|Paper||Salt Lake Times|
|Rights||No Copyright - United States (NoC-US)|
|Publisher||Digitized by J. Willard Marriott Library, University of Utah|
|Paper||Salt Lake Times|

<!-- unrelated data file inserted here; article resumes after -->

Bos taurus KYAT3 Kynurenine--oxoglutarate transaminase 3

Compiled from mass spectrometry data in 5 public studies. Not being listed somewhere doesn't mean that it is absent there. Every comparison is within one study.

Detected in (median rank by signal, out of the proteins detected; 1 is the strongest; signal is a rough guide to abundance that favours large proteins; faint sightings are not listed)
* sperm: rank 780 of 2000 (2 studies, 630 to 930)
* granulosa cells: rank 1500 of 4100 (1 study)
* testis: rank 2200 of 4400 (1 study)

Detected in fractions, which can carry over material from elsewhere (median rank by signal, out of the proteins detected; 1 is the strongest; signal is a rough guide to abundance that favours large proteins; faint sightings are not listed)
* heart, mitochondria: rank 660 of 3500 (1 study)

. . THE SALT LAKE TIMES. SATURDAY, SMTJ-MJiK- K WW - ' I MOSHER. TT.rTT MPopalar Route "PTO ALL FOLTS EAST Only one change of cars Utah to Kan-sas City or St. Louis. Elegant Pullman Buffet Sleeping Cars Free Reclining Chair Cars. Be sure your ticket reads via the Missouri Pacific Railway II. C. Townsend, O. P. & T. A., Nt, L')ui$, S. V. Derrah, C. F. & I'. A., ItiomSOS. Progrest Bldg tolt Lake dig, Utah, : THE PHCENIX SALOOjf T.a.SWeJ.L Wines, Liquors mScS? 0" A. H. COHN, MONEY TO ZTv WATEES TI)JROKER, SI E FIRST SOUTn east of Deseret National Star City. Makes loans Sa, Jewelry; rents collected bought and gold: buslnsV .JS.!0! im. Alluwealemed Voiy low rates. mMPlal?a8K1 MUSIC " public that in fuVu" wIP8MSl for him at Calder's More he w?5? 01 ' ie about piano U33, tiou of pianos or orgtns total;0! " rect. at m E. BriKham fS,40 grove's music store. u t g BUSINESS DIRECTORY. ADVERTISERS OF f'RSTCUSS CITY. The Times commends to its patrons the Business and Pro fessional men whose cards ap-pear below. , " ' ACCOUNXAN I rfiHK SALT CENTRAL COMMIF-- X hlon arer.cy co., tradesmen's books poet d. ooened a..d r'oscd at r.ites Partnership aiwunta adjusted,' rents at a d't.t'KO'.lected. roiorenres exchanged. Ofl'O ho irn, 8 a. m. to 0 p. in., 157 Main sweet. Sale Lake Cily. Utah. ARCHITECTS. FEED A. HALE, (r.ATR Of DENVER.) OF COMMERCIAL BLOCK, ARCHITECT DO, Wasatch building. emTulmes, &9 AND 60 WASATCH ARCHITECT: J. HANSEN, fMTK OK CHICAIiO.l nCHITFCT AND SUPERINTENDENT, has removed his offices to 7, East Second South, room as. 0. H. LaBELLE, 7'J WEST SECOND SOUTH ARCHITECT. t Lake City. I am prepared to furnish all manner of pians in the most im-proved style of architecture, such as churches, opera honors, hotels, banking houses, private residences and business blocks of any descrip-tion. Best of references given as to my stand-ing. School Books -- AT-D. M-- McAllister Go's. 7 lvaln. St. And Everything Else in tho line of Books, Stationery, Toys, Dolls, Etc Booh of Mormon 75 cts Lombard Investment Co. "' or Kansas City, Ho., and Boston, Mass. Branch office for Utah and sonthern Idaho, Corner First South and Main Streets, Bait Lake City, Utah. W. H. DALE, Manager. Makes Loans on Farm and City Property at Easy Rates, NOBLE, WOOD & CO, Jit onff Exclusive Hatters In Salt Lake Youmaris Celebrated Hats. MAGNUS OLSON T1REACHER OF VIOLIN Mandolin. Olsons orchestra",,? ' band. Residence, 86 M oC"' kl Leave orders the m?,lK Sharp & Younger'sypari wjgPTICIA NS. GEEZ & BeIujebT " PRACTICAL AND opectacies HttVd aS, CF eye. No charga for itTn i ti PLUMBING. A. J. BOUEDETTE 4 00, PLUMBERS, STEAM iJL Jobbers lORaHts?TT,: street, Salt Lake City. Telephone JAMES FENWIOK, South street. Salt Lake City, Utah. 14 P. J. MOEAN, STEAM HEATING ENGINEER 858 Salt Lake City. Ma ATTORNEYS. S. A. MEEEITT, ATTORNEY, ROOMS 510 611, CITY building. M. E. MoENANY, ATTORNEY-AT-LA- floor. PROGRESS CTJMMING & CEITOHLOW, ROOMS 4 AND 6, ATTORNEYS-AT-LAW- , 128 Main street. O.W. POWEEs! ATTORNEY-AT-LAW- , OPPOSITE Second South street. WILLIAM CONDON. LAWYER, ROOMS FIRST FLOOR First South, between Main and Commercial streets. BOOKS AND STATIONERY. SAMUEL G. BEAD. BOOKS AND STATIONERY. LONDON Depot, opposite the Donver & Rio Grande railway depot, Salt Lake City. Orders for every variety of American and European periodicals, magazines, etc., promptly at-tended to. MOOT AND SHOE MAKINGT : THE PARAGON IS THE BEST AND CHEAPEST PLACE for Shoe Repairing. 11 west South Temple street. CIVIL engineering! HXviXAND"& DENBT CIVIL ENGINEERS AND SURVEYORS. laid out and platted. Rooms (514 and 015 Progress building; P. O. box (W7, Salt Lako City, Utah. - CONTRACTORS AND BUILDERS. CHAELES ErFIELDSi CONTRACTOR - BUILDING MOVER, and general engineer. Brick, adobe or wooden houses raised, moved or repaired. All work guaranteed against cracking or other damages. The only practi- cal building mover westof Chicago. Office and shops 74B to 761 State road. SALT LAKE VALLEY Loan and Trust Company, Salt Lake City, UtuK CAPITAL . . . $300,000. Money to loan on real estate and other good securities, on short and long time. directohs: O. J. Snltthury, Fret. '. U. Dyer, Vice-Pre- i! W. 8. McCornick, George M. Doimeu, 8. Bamberger, John A. Groeebeck, imanuel Kahn, U. R. Evans, O. M. Cumming, Secretary. S.H. Field Jr. . . lreaeurer. Real Estate Mortgages, guaranteed by the company, for sale. Office Daft building, up stairs. No. 1 Main at jTWTFarrell & Co SsSil jl Plite, Gas & Steam Fitters Dealers in all Kinds of Lift and Force Pumps Orders taken for Drive and Dug Wells Cesnpools built and Connections made Ida Main Utrert, opo. Auerbach Hrot. Telephone iM PLATING. NOVELTY MANUFAOTUEING00 Gh?'t?ILr?ER AND NICKEL PUT,; Process. repairing done with .ViJ1 Kmjusom Bros, 61 1' 3? SoStg P"HY8iciANa ' DE. D. A, STIES. HOMEOPATHIC PHYSICIAN AND 8r residence 188 Soiu DE. G. J. FIELD. (MWASATCH BUILDING, LATE OF S DB. J. S. BLAOOUBN & CO,, HERNIA SPECIALISTS; RUPTURE PE1 cured without tion. US Ji. First South St., opp. the ThS DES. FEEEMAN & BUEEOWS, EYE, EAR, NOSE, THROAT. SPECTJ accurately fitted. Rooms 17 and i h building. REAL ESTATE AND LOANS. THE SYNDICATE INVESTMENT 00, REAL ESTATE, ROOM 1, OVER BANKO Lake. Investments for non resides: a specialty. MONEY WANTED. TF YOU DESIRE A GOOD LOAN PLACE 1 on real estate, call on S. F. Spencer, Main street. ALFRED DUNSHEE, REAL ESTATE, LOANS, INVESTMENT! Main street rear Jones Bank, Sii Lake City Utah. J. 6. JACOBS & CO. REAL ESTATE DEALERS, 147 PR00BES have for sale residence proper: in all parts of the city; also choice baxjaiu i business and farm property. BUETON, GE0ESBE0K & 00 REAL ESTATE, NO. 909 MAIN STREET Lake City, Utah. Notary in ofis Telephone 481. RESTAURANTS. TIV0LI BESTAURANT. REOPENED. W. GEBHAKDT all hours. Ma Main street, op posite Walkor House. GLOBE CAFE, C F. BALL & Co. MEALS AT ALT, HOBS No. 84 Main street. Salt Lake City. STENOGRAPHY. f7eT1&gueein, OFFICIAL STENOGRAPHER; and Typewriting. Dh Remington Typewriter and supplies; rw ullding. TAKE fe. the MmAUKm CHICAGO MLWACKEE & St, PAUL For All Points East A. TAGEEBERG & CO. CONTRACTORS AND BUILDERS ALL KJ kinds of House and Jobbing work done Estimates given on contract work. All work guarranteed. Corner 7 W. and Rio Grande ave J. 0. DOW LING, CARPENTER, CONTRACTOR & BUILDER, executed ; fitting up stores and counter making a specialty, too W. First bouth street. DENTISTRY DE. BISOHOf! 128 SOUTH MAIN STREET an? " Teeth extractedwitho.it extracted plain 25 cents, with cocaine 60 cents. Durable fillings 50, 75 cents and upward. Best Bet of teeth All work guaranteed. Open from 8 a. m. to 6pm; Sundays from 8 a. m. to 1 p, m. Cut this out. ENGRAVING J. W. WHITEOAE, DESIGNER AND building. ENGRAVER ON WOOD FURNITURE. SANDBEEG FUENITURE CO MANUFACTURERS AND DKAT vn'i m Furniture, F Desks Screen doors and Windows. jobSfni KSndedto. VMS groceries" KELLY & COMPANY Printers, Blank-Boo- h Makers and Stationers. No. e W. Seoond South Bt Salt Lake, - Utah Our facilities for doing First-Clas- s Job Print-tu- g are of the newest and best. Books Ruled. Printed and Bound to Or,1er. Samples of Railroad, Mining, Bank and Mer-- cantile Work always on hand. Complete line of Office Supplies, embracing the most approved Labor-Savin- aud Economical Inventions. Prices Low. Call on Ua. GEO. HTJSLER. H. WALLACE, Manager, Utah Cracker Factory, Manufacturers of the Celebrated -- SILVER BnlHDDF FINE GB&GKEHS'- - it is the only line running solid Vestibule, Electric Lighted, Steam Heated trains between Chicago. Milwaukee and Council Bluffs, Oma- ha. St. Joseph, Kansas City andSoulx City. All trams composed of Pullman magniilceut sleeping cars aud The Finest Dining Cars in the World. tickeotr.f"r,thr information apply to the nearest office, or ALEX. MITCHELL, Commercial Agent. 2M W. 2nd South street, su t Lake C.iy. E T, Burton, Jr , J. A. Groesbeck, W. B. Andr8W Burton, Groesbeck & Go,, BUYERS AND SELLERS OF CHOICE Business, Residence and Acreage Property. Solo Agents for South Lawn Addition. Office 269 S. Main St Telephone 484 TAILORS. W. A. TAYLOE, TAILOR." NEW SPB MERCHANT arrived. 43 and 46 east street, Salt Lake City. TRUNKS, HULBEET BEOS,, MANUFACTURERS OF sample FINEJR cases to order; repairing a specialty, First South street. WATCHJI AKERS-- JE Wj- - " FINE AMERICAN WATCHES, CU,,,; watch repairing "r-r- rf priceB reasonable; 75 west First SoU'a Salt Lake City. Utah : MISCELLANEOUS CUABLES HCMPHBET. crr"TH CS.YER AND CHEMIST XV Main street, Salt Lake C.ty. J. JEPIESSDN, PRACTICAL FCOLPTOR Jf asffNoith Temple mTmOEMsT-EffiBT-HOll QALT LAKE STEAM CARPET CLEAV OWorks. corner 8th West aBiTa; telephone 472. First class .in Orders taken at J. O'Conner s drug Main street. P. O. box 540. MBS, M. E. BOBEBTS. TTiROM LONDON. ENGLAND. i C Address 574, West Fourth boui EOGEES & COMPANY TH!oFhAsS! GR0CERS-1- EAT FIRST FEED G. LYNGEEEG, 0. M. HANSEN, DcSrT4NKTnGd,ES corner tbird SouthaudSta7e stree"ng ELI L. FEICE, GRB.IES AND PROVISIONS, 254 MAIN INSURANCE. LOUIS HYAMS &CoT E. T. NYSTEOM. CeTN - 'FAMILIES cial streets. boutn M Comrner- - THE TWO PHILLIPS PLACE CHOICEST BRANDS n CieaS, PORTED Mhelps, proprietors, 63 E Thi cSohCsteb a Salt Lake City. street, THE COTTAGE, CHK AND LIQUORS. derx)tJ.Sumvr;prop?letr.rtal1 N9T1 Get Morrison, Morrill & Co.'s prices onwhito cement. Telephone 501. 27 E. THIRD SOUTH ST. Salt Lake Cjty, Utah. E. Mehesy, PracticalFurrier. The Largest and Most Complete Stock of Fine ftrs, in SEAL, BEAYEB, OTTER, MLYK, Etc., . In this Inter-Mountai- n Region. f,e8.hM iU8t turned from an through tho Northwest, where he puf7'haRewaorkaeldargtoe quantity of raw furs, order for the coming season 0T Remember t ho place, 220 Main St. Salt Lake City. SOL. reeseT Contractor and builder Store and Office Fitting A SPECIALTY. Will Furnish Estimates oVu i seven story stone or brick to putting taTshelf 'luMta"" present M the Sect nd 80,11,1 ud St iwi, wnich I am now erecting. WPostofflce I SB7 Main street, address : Salt Lake City, Utah AGENCY WARWICK ISIGH GRADE SAFETY BICTCLE. 115.00, 133.00, SyhT' p-00- , have a stock to select from and do not have ti Iar8e'itttk "!nd lowe"t Prto's on Goods, Guns. Cutlery, etc. SHOT-GUN- S AT COST. Bicycle and Gun Repairing. Agent CALIGRAPH WRITING MACHINE Carbons, Ribbons and Pap8r. M. Ifc. EVANS 23 W. 2d South street. Salt Lake City. 251 Main St.. Salt Lake Cit , l'Ues. rilei. 'Piles. Piles cured without pain or detention from business. No charge until cure is effected. Consultation and examina-tion free. Refer to over one hundred who have been cured by mo in Salt Lake city within the last two years listula, iissure, stricture, ulceration and all other diseases of the rectum treated successfully. Dr. Charles Thompson, Scott-Auerbao- h Building. Have placed in line large assortment of fall neckwear. Bast-Tehk- y Mercantile Co. Hatters and Furnishers. 142 Main street. HEROES OFTHE BORDER. fitting Honors to the Memory of the Brave Men Whose Daring Deeds Have Made Them Famous. DEEDS OF BOONE AND OBOOKETT. Kentucky and Tennessee Keepi Green the Memory of their Distinguished Children. ' The central west ts just old enough to begin the celebration of its centennials. Of the states there first admitted to the Union after the adoption of the constitution Kentucky in 1791, Tennessee in 17!MJ und Ohio in 1803 the Inst has lately celebrated the foundation of Marietta, Kentucky is soon to celobrate the 100th anniversary of n Killed one person In every ten days. An-drew Jackson testified that In other sec-tions the average los was five a month. The eloquent Felix Grundy afterward told in congress how he saw his brothers dying under the blows of the tomahawk, and was saved by the strength and courage of his mother. "Wo," he added, "are buta remnant who escaped the many massacres. On both sides of me I see the spared monuments. Ask my colleague what he remembers. He will tell you that while his father was fighting ono band, another came and killed his two brothers. Inquire of the gentleman from Arkansas what became of his brother-in-la- Oldham. He went out to battle and never returned. Ask that representative from Kentucky where is his uncle, the gallant HardinP He will answer that he was intrepid enough to carry a flag of truce to the savages, and they slew him. If I turn to my old school-mate and friend, now a gallant senator, I am reminded of a mother's courage In the son whom she rescued from savage hands when In the very grasp of death." David Crockett's father, liko Andrew Jackson, was an Irishman of Corrickfor-gu-s fighting stock which retained all its native courage in Tennessee. After boyish adventures of the most romantic nature--be ran away from home at the age of 12, and remained three years he became a noted hunter and Indian fighter. In the Creek war ho served with great gallantry under Gen. Jackson, and beside the gallant He served several terms in the Tennessee legislature, and from 1827 tol83l two terms in congress. He opposed Jackson and was defeated, but was elected again for the term of 5. He then went to Texas, and his strange, noble and adventurous career ended in the awful massacre at the Alamo. On the Cth of March, 1836, after a bom-bardment of ten days, Santa Anna's force of at least 3,000 men stormed the Alamo, which contained about 175 "sxatis. These fired ns long as they could load, then clubbed their muskets and fought on till ail but six were killed. These had been cut oil in a separate room and were prom-ised their lives, but Santa Anna ordered them butchered The Texan tradition is that as the order was given Crockett drew his bowie knife and dashed nt the dictator, when several swords were thniHt into him. All the slain were horribly mutilated, and KIT CARBON. the corpses were then piled and burned. Such whs the hero whom Tennessee is to honor in tho monument recently begun at Lawrenceburg, ouce his borne. The services of Boone and Crockett in the central west were repeated on a far grander theatre in the Rocky mountains by Kit Carson; but his experience was with Indians, so different and in a country so unlike Kentucky and Tennessee that no parallel is possible. J. II. Beadle. DAKIKL BOONE. Daniel Boone's death and Tennessee has with imposing ceremonies just laid the cor-ner stone of a monument to Davy Crockett. Daniel Boone was born in Pennsylvania Feb. 11, 1735, and died nt Charetto, Mo., Sept. 2d, 1830; but David Crockett wus born in tho very heart of the wilderness where his great exploits were to be performed, and save for a short experience as a con-gressman his whole life was spent upon the frontier, and chiefly amid scenes so ex-citing that the coldest narration thereof thrills the blood. Boone lived to the age of 85 and died In peace and honor, while Crockett fell by a murderous hand in what was to him the prime of life. Boone is perhaps tho more celebrated, but the life of Crockett was far more romantic, and affords the more ma-terial for anecdote, as he was orator, politi-cian and humorist, as well as hunter and fighter; while Boone was a man of action only, saying little and writing nothing. Vet his fame bos filled tho world. Every western boy has listened to scores of anec-dotes about him; how he lived so long in the wilderness alone with gun and dogs that he understood every gesture and tone of his dumb comptalons; how he walked backward as fast as most men walk for-ward, to mislead the Indians on his trull; bow he cut the lower end of a grape-vine looBe and swung over a long space to "break his trail," and how he learned to nse every art of woodoraft better than the Indians, and so "beat them at their own game." Lastly his exploits were celebrated in Europe, on the stage and in popnlar ro-mance, and the poet Byron praised the pio-neer hero in those peculiar stanzas begin-ning: Of all men saving Syria, the man slayer, Who posses for In life and death most lucky, Of the great names which in our faces stare The genial Boone, backwoodsman of Kentucky, Was happiest among mortals anywhere; For killing nothing but a bear or buck he Enjoyed the lonely, vigorous, harmless days Of his old age In wilds of deepest maze. The present case In point I Cite Is that Boone llvod hunting up to ninety. Not quite correct as to fact, for Boone dropped a few Indians as well as "bear and buck." In 1760, with five companions, he sought tho unexplored wilds of Ken-tucky and within a few months be and a companion named Stewart were captured by the Indians. They escaped, but were soon captured again and Stewart was killed, lioone again escaped and, refusing to leave the wilderness with the others, lived alone for months in a little cabin. Again and again the Indians roconnoltcred the place, but they dreaded the sure rifle , of the wary Boono, who had trained his dogs to be the best of sentinels. He brought his family to the wilder-ness and, with other settlers, fought off the savages till 1773, when he was again captured. Such was the superstitious of the Indians for this marvelously , skillful pioneer that they took him all the way to Dotroit to refer his case to the Brit-ish commander. Discovering that a move against Boonesborougb was on foot he es-caped from the fort and made that wonder-ful Journey, which would be incredible if not clearly proved. In five days he trav-ersed the entire distancel Boonesborougb f--j was at ouce strengthened, and the attack " ' was repulsed. The Indians soon gave way on all sides, aud Kentucky was rapidly peopled. Then enme a cruel blow. The supreme court decided against "occupation titles." Boone's land proved to be in a strip bought by speculators, and he lost very foot of it. In 17U5 be took up bis gun and started agaiu for the wilderness, locating in the then Spanish territory of Missouri. The Spaniards made him commandant of the l''emui9 Osage district, and gave him a large tract of land. The region became part of the United States, and once more the old hero lost every acre by a conflict of the laws. In 1812, however, congress se-- DAVY CROCKETT, eared him in the ownership of another tract, and he spent the remaining years of life with his daughter, Mrs. Flanders Callo'ay. In 1845 the remains of Boone and his wife were taken to Frankfort, Ky and buried with appropriate ceremonies. His descendants have held many places of honor in the west, and have maintained the Integrity of the pioneer. When one son visited Nashville to settle the affairs of his father Gen. Jackson gently reproached him for not coming directly to his house, and took him as his guest with the charac-teristic remark, "Your father's dog should not stay in a tavern where I havo a house." Limestone, in Greene county, Tenn., where David Crockett was born Aug. 17, 1788, was in a region far more dangerous than that about Boonesborougb. Every man and boy was a warrior. No one stirred abroad without being ready to shoot at a second's notice, and it was long noted as a peculiarity of Tennesseeans t hat when a group met they did not talk face to face like other men, but back to back, and each searching the adjacent country with eagle eye a habit created by long mstom in watching for lurking Indians. From 1780 to 17S4, within a circuit of even miles around Nashville, the Indians SiaiiarS&SS Gaic. hob Time TaHe inefet Anjnst 24, 1890 EAST BOUND TRAINS. ' Ho. i" No. 4 Atlantio Atlantic Mail. Express Leave Ogden 0:35 a.m. fi:40 p.m Arrive Salt Lake 10:4fa.m. 6:.'6p.m Leave Salt Lake II :0O a.m. 7:0ft p.m Arrive Provo I:f0 p.m. H:45 p.m Leave Provo ia:fOp.m. 8:45 p.m Arrive Grown River ?:OTp.m. 4:.')0 a.m Leave Oreon River 7:'irp.m. 4:80 a.m Arrive Grand Junction... 11:30 p.m. 8:46 a.m ArrlvePueblo , 3:3rp.m. S:M a.m Arrive Denver.., 8 :f u.m, 7:3.1 n.m WEST BOUND" TRAINS. N. 1 No. 3 Padflo Pacific Mail. Express Leave Denver 8:fi a.m. 8:05 p.m. Leave Pueblo 9:05 p.m. :10 a.m. Leave Grand Juncuon.,, 7:00 a.m. 7:15 p.m. Arrive Green River 11:W) a.m. 11:25 p.m. Leave Omen River 11:40 a.m. 11:30 p.m. ArriveProvo 6:10 p.m. 0:at a.m. Leave Provo 8:S0 p.m. 6:)6 a.m. Arrive Salt Lake 8:10 p.m. 8:: a.m Leave Salt Lake 8:25 p.m. 8:5(1 u.m. Arrive Ogden 9:40 p.m. 10:05 a.m. LOCAL TRAINS. SAW LAKE AND OGDEN. Leave SaltLake: Arrive Salt Lake: 8:10a.m. 4:30p.m. 10:46a.m. 13:,0p.m B:;5p.m. 8:65 p.m. SALT LAKE TO BINQHAM. Leave Salt Lake at 7:46 a.m., roturnini;, ar-rive Salt Lake at4:a0p. m. 'i rain arrives from Wfi-t- c on Saturdays and leaves for Wasatch on Mondays only. B. C. DOUG E, 4, H. BENNETT, tien. Manager. Gen. Frnas. Age Utah Central Railway. Time Card in effect May 22, 1890. Passenger Trains leave and arrive at Salt Lake City and Park City daily as follows : SALT LAKE CITY. Train 1 leaves Eighth So and Main at 7:30 a.m I arrives " ii 4 .. .. 7.30pm PABK CITY. Train 1 arrives Park City 10:00 a.m : hves :: :::::::::::::: ?i5:S 6:00p.m Freisht trains leave and arrive at Salt Lke fws? y da"y' 8Xcept Sun,lay. M foi. Train No. 1 leaves Salt Lake 11 :30a m 0 arrives " BleaveKParkCity . . . . . ooSlS " f arrives " No passengers carried on freight trains. PASSENGER HATES: Between Salt Lako City and Park Clty.sinsle trip, 93. between Salt Lake City and Pork City, round trip, t3. JOS. H. YOUNCf. T. J. McKINTOSB, Manager. Cen. Ft. d Pat. Agt, Fatal Sport wltb Firearms. Another case of fatal foolishnessl One evening rocontly Henry Straussen, his sister Julia, and their uncle William Froy sat laughing and chatting together in their cosy homo oi. Warner street, in Cincinnati. About 8 o'clock Froy sug-gested soma mu-sic. "I won't listen to you," laughed his nophew; "I'm going to bed right away, but before I go I think I'll shoot Julia." WILLIAM FUKT. picked up a rifle and playfully pointed it ut his sister, Frey helped along the idiotic "fun" by leveling a revolver at Straussen. The pistol went off, and Straussen fell dead with a bullet in his brain. He was 2S years of ago, and his uncle is but two years older. The men were warm friends, and there is no sus-picion of intent connected with the tragedy. SALT LAKE CITY Sights and Scenes in and Around the Inter-Mounta- in Metropolis. PLACES OF KTEREST TO VISITORS Useful Information for the Home-seeke- r, tho Investor and the Visitor. A GUIDE TO THE TOUEIST. Bait Lake's Location, Attrac-tions an l Climate- - Garfield Beach and Other Resorts. The city of Salt Lake has a fame whlcl reaches around the world. The population Is about 55.000, and Is increasing at a rapid rate. It Is situated at the base of ths Wasatch mountains in s lovely valley, rich In agricul-tural resources and Is eighteen miles distant tram Great Salt Lake. Its elevation above tea level Is 4,860 feet. There are many points of interest to visitors in the city and near it Here are some of them: The Temple. This magniOcent cream-whit- e granite struc-ture was begun April 6, 1853. It Is 100x300 feet, the walls are 100 feet high, and the towers.when completed, will be 900 feet in height. Over 13,600,000 have been expended on the Temple, and it 1b now nnaring completion. In the same square wltb the temple is the spa-cious building called The Tabernacle. Here are held the services of the Mormon church, and these are attended every Sundav by Immense congregations of people, both Mormon and Gentile, The struoture is oval in shape, seventy-liv- e feet blKh and 850x150 feet in length ana breadth. It has a seating capa-city of ISi.QUO people, and here may be heard what is claimed to be the tinost organ In the world. Pattl once sang In tbe tabernacle, and demonstrated that its acoustic powers are very tine. The Gardo lions, or Amelia Palace, was built by Brtgham Young whe willed that it should be the residence of bis favorite wife, Amelia Folsom Young, but since his death it has been imed as the oluolal residence of dignitaries of the church. Hiigham Young's Reildeaces, known as the e and the Lion House are structures, curious from as-sociations. These are situated In what was once Rrlgham Young's domain, all of which has passed Into other hands, save the large lot In which Is Brig-ha- Young's Grave. This can be reached by passing through the Eairle Gate, an archway In the old mud wall which at one time encompassed Brlgham'S pri-vate property. One or two of the prophet's wives repose beside his last restinir place. A slab of granite covers tho grave and there is space left near by for the graves of bis other wives. - TJeseret M useum. This institution Is Bltnated on South Tempit street, directly opposite Temple square. It contains a large number of Interesting curios-ities, chlofly pertaining to the early history of Utah. It Is well worth a visit. Pronpect Hill with its lookout tower commands a splendid 'view of the city and Its surroundings. The Tithing Building possesses Interest as being the general depot for taxes collected by the Mormon church from Its disciples. , . p t , .. . . .. Liberty Park, In tho southeastern portion of tke elty Is a beautiful resort and can be reached by rapid transit trains. The Chamber of Commerce, on Second South street, Is visited by those who take an Interest in the commercial standing ot the city. There are several large oases con-taining specimens of Utah's mineralogy which attract much attention. ' Salt Lake Theater being selected. This latter place ef amuse-ment was built by llrlgham Young over thirty years ago. It Is a largo and beauBfol temple and Is oomfratably arranged. Assembly Hall, near the temple, Is used In winter for worship by the Mormons, the tabernacle being too larmi to admit of proper heating. Assembly hall Is luoxfis feet, and costr,t60,un0. Tbe oelllng is d with church pictures, among them the Angel Moroni disclosing tho hiding place f the golden plates to Joseph Smith. The Natatortum Is a large circular bathing house, the center of which, under a glass roof, Is a swimming pool The water Is brought In pipes from Beok's Hot Springs. There are also a large number of bath rooms. Electrlo Street Cars connect with every point of Interest in the city. The system is now and the appointments good. Rapid transit is assured. Camp Donglita, three miles east of the city and over 400 feet above it, Is beautifully laid out In the midst ot lawns aud orchards, and the barracks and houses of the ofllcers are built of stone. The post commands a wide view of the city and beyond where Great Salt Lake lies like molten sliver at the foot of tho western mountains. Beck's Hot Springs are in the northern part of the oity abont three miles from the business center. They Issue from the base of the mountains, and are reuarded as a very valuable aid In esses of rheumatism, dyspepsia and scrofula. The waters are used both in-ternally and externally, and there Is an excellent bath house and necessary appointments for the comfort of patients. The Warm Sulphur Springs are botweerjthe Hot Springs and the city, about one mile from the pnstornre. There Is a good hotel and oomtortable bath house In connec-tion with the springs, and they can be reached by street railway. The Mountains are unsurpassed In magnificent canvons, and at least a dozen tot the grandest are within reach of the oity. These Invite the tourist to spend days, weeks or months among their wild reoossea to fish, to hunt, to scale the Soaks and ridges, and to gather wild flowers sides of mossy springs, beneath the shade of umbrageous pines. Big Cottonwood canyon should be seen by every tourist. Here are lake Mary and Martha from whloh Mows the turbulent Cottonwood river; and at the base ot the mountains are lakes Blanche, Florence and Lillian. Besides these are Mills nreek, Parley's, Emigration, aud City Creek canyons, all extremely picturesque and delightfully romantic Pleasant Drives abound In scores around the outskirts of the city; along the quiet countrv roads, and through the lanes dividing meadows of rich green alfalfa and fields of grain; while the inajestio mountains are never entirely lost sight ot. From under the branches of trees and above hedges of the wild dog-ros-glimpses are caught of snow.covered peaks. A drive to Fort Douglas, and then a mile further on to the mouth of Emigration canyon Is most delightful. It was here that the sight of the Mormon pioneers ws nrst made glad by the vast expanse of Salt Lake valley sud-denly bursting upon them, on the 84th of July, The Great Salt Lake. "I think," says Ernest Inprersoll, "few per- sons realise how wonderfully, strangely beautiful this Inland sea Is," and speaklu ' of its Bunsets Phil Koblnaon has said: "Wnere have I not seen sunsets, by land and sea. In Asia, Africa. Europe and America, and where can I say I have ever seen more wonderous csoulnosreintg, more electrif ying effects than in the on the Great Salt Lake of Utah." Salt Lake Is as beautiful a sheet of water as csn be found anywhere. The waves are a bright blue or green, and as they dance ou its surface It would be hard to tell which color prevails. It Is dotted with beautiful Islands, and It affords Mie finest salt water bathing In the world. Garfield Beach Is within easy distance of the oitv, betne but eighteen miles of a ride by tra'in. Here Is found every luxurv and comfort for a dip in tbe mysterious sea. and also all the things for the comfort of the inner man. The cafe affords enjoyable meals at reasonable prices, and row boats are to be had for a quiet pull on the waters which possess a romanuo Interest for every visitor. The management of the accommodations at Garfield Beach is under the direction of the Union Padua Rail-way company, as is that at Lake Park nnder the supervision of the Rio Grande West-er- This resort Is north of the cltv, about half way between Salt Lake and Ogden, and Is much frequented by visitors, it is similar la attrucUveneae t GUrtteli. and u well wertfay Tired of the Tune. Gen. Sherman has hoard "Marching Through Georgia" so much that he 1b very weary of the tuna He is competent to condole with the king of Grceoe, who was fearfully bored while taking the waters ut Aix by the sets made at hint by profession-al Veanties who had not the talent to con-ceal their art. One of them hired the flat near his lodging and a piano. Her musi-cal education was neglected. But slie know how to piny the Greek hymn. Whenever his majesty returned from the baths she struck it up. If there is an air the king hates more than another it is that one. He has had to listen to it many times every day at Athens for twenty-seve- n years. So he sent a request to the landlord to ask tho lady not to play it when he passed by. Cradled In a Cigar Box. Mrs. Maggie Ellis, a mc lntto, of Chatta-nooga, Term., gave birth ?ihe other day to the smallest child on record. It weighs thirty-on-e ounces. Dr. Durham, the at-tending physician, despaired of its life, but ho succeeded in reviving it, and it now bids fair to live. The child is fully developed, with perfect features and symmetrical pro-portions. Its ankles and wrista were less than one inch, and the body was easily placed inside u cigar box, with plenty of room to spare. Crowds of curious people havo flocked to view the midget, aud the family havo been doing a laud ofllce busi-ness by charging twenty-flv- e cents admis-sion. Union Pacific Systems Mountain Division. On and after Monday, Sept. 15, 1800, trains between Salt Lake aud (Jnriield Beach will run as follows: Leavo Arrive Leave Arrive SaltLake Garfield Garfiold SaltLake 8:10am9:25am 1:15pm 2:00pm 10:4.1am 11:80am 1 :25pm 4:30pm 2:45 pm 8:30 pm 5.10pm 5:55 pm Sundays excepted. Fare for the round trip 50 cts. s S. W. Ecci.es, (J. P. A. .m. .